Maybe their concerns centre around the integrity of our industry and our ability to deliver on our promise, so we must continue to drive the aspiration for high levels of service. A meaningful long-term partnership with the health sector can only exist if we can guarantee, at every point of contact, a quality exercise experience with understanding of, and appropriate advice for, members who present with health conditions. Operators and individuals must commit to ongoing training to upskill front-line staff, ensuring they’re comfortable in dealing with all health issues they might encounter.”

Sign up here to get HCM's weekly ezine and every issue of HCM magazine free on digital.
http://www.leisureopportunities.com/images/HCM2014_4talking.gif
What does it mean now that physical activity has been taken off the QOF, and can it be reinstated?
Latest News
Hundreds of thousands of small companies in the UK – including those operating in fitness ...
Latest News
Boutique gym attendance and class bookings in some world regions have bounced back to around ...
Latest News
The government has further extended protection from rent enforcement activity until the end of the ...
Latest News
Town Sports International – which operates a raft of brands, including the New York Sports ...
Latest News
Wearable tech firm Formsense has secured a technology partnership with an inter-interdisciplinary team of researchers ...
Latest News
Les Mills has launched a trio of digital solutions to help fitness operators shift towards ...
Latest News
Sport England has launched the latest edition of the popular This Girl Can campaign, celebrating ...
Latest News
COVID-19 has changed the world as we know it – and the fitness industry with ...
Latest News
PureGym has secured a £100m cash injection from shareholders to help deal with both the ...
Latest News
Organised fitness, sports and other leisure activities (including swimming) can continue despite the introduction of ...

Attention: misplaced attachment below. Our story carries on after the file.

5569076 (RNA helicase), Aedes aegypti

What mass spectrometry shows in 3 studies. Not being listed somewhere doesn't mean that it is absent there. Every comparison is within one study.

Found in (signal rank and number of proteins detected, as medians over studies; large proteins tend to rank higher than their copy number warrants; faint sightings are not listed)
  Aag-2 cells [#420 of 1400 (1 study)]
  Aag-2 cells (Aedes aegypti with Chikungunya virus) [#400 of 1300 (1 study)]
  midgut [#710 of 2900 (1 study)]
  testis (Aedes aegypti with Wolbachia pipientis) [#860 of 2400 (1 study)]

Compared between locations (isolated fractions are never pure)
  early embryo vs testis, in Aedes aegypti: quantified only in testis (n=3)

Latest News
A study by researchers at Emory University in the US has shown how exercise can ...
Opinion
promotion
The pandemic has thrown a new focus on health, with sales of body composition analysis equipment at an all-time high, as InBody’s Francesca Cooper explains.
Opinion: Gyms add body composition analysis and health screening to their offering following pandemic
Featured supplier news
Featured supplier: Xn Leisure advises on virtual memberships and how operators can move memberships online
According to software solutions provider, Xn Leisure, the uncertainty surrounding COVID-19 has made it more important than ever to pull out all the stops to keep members active and engaged and your profits healthy.
Featured supplier news
Featured supplier: The Virtual Revolution: Hutchison Technologies help operators motivate members
Hutchison Technologies virtual solutions are helping operators expand their virtual offering and get motivated members back into the club.
Video Gallery
Temple Gym - Nautilus Equipment
Core Health & Fitness
Temple Gym - Nautilus Equipment Read more
More videos:
Company profiles
Company profile: Focus Training
Focus Training is a leading provider of Active IQ and YMCA Awards certified Personal Trainer ...
Company profiles
Company profile: Proinsight Research Ltd
We take time at the outset to understand your unique customer journey. Then we work ...
Supplier Showcases
Supplier showcase - Ultimate locker install
Supplier Showcases
Supplier showcase - Positive feedback
Catalogue Gallery
Click on a catalogue to view it online
Directory
Hydrotherapy / spa fragrances
Kemitron GmbH: Hydrotherapy / spa fragrances
Design consultants
Zynk Design Consultants: Design consultants
Whole body cryotherapy
Art of Cryo: Whole body cryotherapy
Independent service & maintenance
Servicesport UK Limited: Independent service & maintenance
Fitness equipment
Healthcheck Services Ltd: Fitness equipment
Flooring
Total Vibration Solutions / TVS Sports Surfaces: Flooring
Trade associations
International SPA Association - iSPA: Trade associations
Software
Volution.fit: Software
Red Light Therapy
 Red Light Rising: Red Light Therapy
Gym flooring
REGUPOL/Berleburger Schaumstoffwerk (BSW): Gym flooring
Property & Tenders
11 - 25 Union St, London SE1 1SD
Bankside Open Spaces Trust
Property & Tenders
Waltham Abbey, Essex
Lee Valley Regional Park Authority
Property & Tenders
Diary dates
21-24 Sep 2020
Loews Coronado Bay Resort, Coronado, United States
Diary dates
21-24 Sep 2020
Messe Stuttgart, Germany
Diary dates
22-23 Sep 2020
Heythrop Park, United Kingdom
Diary dates
07 Oct 2020
Online, Singapore, Singapore
Diary dates
17-23 Oct 2020
Pinggu, Beijing, China
Diary dates
03-06 Nov 2020
Online,
Diary dates
27-28 Nov 2020
Athena, Leicester, United Kingdom
Diary dates
23-26 Feb 2021
IFEMA, Madrid, Spain
Diary dates
03-04 Mar 2021
NEC, Birmingham, United Kingdom
Diary dates
03-06 Jun 2021
Expo Centre & Riviera di Rimini, Italy
Diary dates
16-17 Jun 2021
ExCeL London, London, United Kingdom
Diary dates
Search news, features & products:
Find a supplier:
FIBO Exhibition
FIBO Exhibition